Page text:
Sunday, 27 June 2010
Synecdoche: you you refer to the whole of something when you just mean a part of it, or vice versa. "Whole for part, part for whole" is a shorter way of putting it.
He was a famous face. (The whole of him was famous.)
Rendoosia will stand firm! (Its people will.)
Another form of synechdoche is container for the thing contained:
Janet Jackson had a wardrobe malfunction. (it was her clothes that went AWOL.)
The speaker addressed a packed hall. (He addressed the people in it.)
The kettle’s boiled! (It was the water that boiled.)
And then there's thing contained for the container:
Pass the milk. (You mean the bottle the milk's in.)
And how about these? They seem to fit here. An adjective takes in the meaning of a noun it once qualified, but is now usually dropped. If you say "The atmosphere was fraught" or "I’m feeling rather fraught", listeners will understand that the atmosphere was strained, and that you feel tense. The entire phrase "fraught with tension" is taken as read. "Explicit" has come to mean explicitly sexual, "graphic" means graphically violent. Or sometimes a noun from an adjective-noun pair takes on the meaning of the whole.
a travesty (of justice)
abuses for human-rights abuses
acute for acutely ill (acute beds)
aesthetic for aesthetically pleasing
albatross for albatross round neck, or millstone (However, many scientists believe the project is a waste of money and will end up an albatross for the medical research community. Guardian February 23, 2006)
ashen for ashen faced, ashy pale (presumably pale grey like wood-ash)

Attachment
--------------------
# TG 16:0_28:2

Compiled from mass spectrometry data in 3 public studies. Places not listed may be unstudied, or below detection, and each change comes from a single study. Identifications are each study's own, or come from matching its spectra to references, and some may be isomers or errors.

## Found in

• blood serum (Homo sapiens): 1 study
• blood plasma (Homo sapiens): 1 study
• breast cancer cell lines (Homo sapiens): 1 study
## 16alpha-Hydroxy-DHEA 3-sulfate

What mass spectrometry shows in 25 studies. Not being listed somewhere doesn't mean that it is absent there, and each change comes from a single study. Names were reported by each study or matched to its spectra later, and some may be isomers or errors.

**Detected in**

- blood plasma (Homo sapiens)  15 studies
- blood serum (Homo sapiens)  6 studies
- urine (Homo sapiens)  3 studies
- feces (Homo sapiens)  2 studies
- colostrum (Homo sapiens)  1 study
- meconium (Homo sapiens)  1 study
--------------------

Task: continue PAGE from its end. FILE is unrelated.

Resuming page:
astronomical As in "The cost was astronomical", meaning "astronomically high". From the vast numbers bandied about in astronomy.
attitude for bad or negative attitude
Augean task An Augean task is as difficult as cleaning out the Augean stables was for Hercules. He had to complete 10 (or was it 7?) labours, one of which was cleaning out these enchanted stables which became dirtier the more he toiled.
beady for beady eyed “Just ask a few beady questions.” Jeremy Bullmore Guardian 4/7/07 Men will now become such suspicious quarries, beadily eluding marriage. C Bennet, Guardian May 25, 2006
beset for beset by problems
bitter “they will bitterly defend their young” New Scientist 29 April 06 From bitter quarrel? “Sold much of Broadway Market to private developer. Bitter evictions followed.” Evening Standard May 4, 2006 Bitterly contested?
bitter for bitterly quarrelling rather than embittered “has split Socialists into increasingly bitter factions”
blown out of proportion for blown up out of all proportion (like blowing up a photograph, not a bridge) Guardian December 31, 2005
breakneck growth for breakneck rate of growth
broached for broached the subject Have you broached x about y? Merriam Webster: to pierce (as a cask) in order to draw the contents; also : to open for the first time b : to open up or break into (as a mine or stores)) When you have broached something you have probably created a breach - once more into the etc.
brooding for “broodingly handsome”. Not at all the same thing as broody.
budget for low budget
bypass for heart bypass
calibre for high-calibre (a calibre cast)
carbon emissions, capture etc for carbon dioxide emissions
cellophane for cellophane wrapped There are no cellophane flowers, poignant plaques or sombre marble headstones. Guardian, Saturday August 19 2006 Emma Cook
chamber for chamber pot (obsolete.)
character building for building good character. Character building experiences - like spending several years at boarding school or abseiling down a cliff face - are always assumed to encourage desirable character traits. A spell in prison might be character building, encouraging the development of aggression, deception, callousness etc. Or would this be destruction of character?
character for good character
charge for child (means child in your charge)
chauvinism for male chauvinism
cheese plant It’s a Swiss cheese plant because it’s full of holes like Gruyère.
chronic for chronically ill. (The hospital has a shortage of chronic beds.)
class for top class
comfortable for comfortably off
conducive for conducive to happiness (It wasn’t very conducive)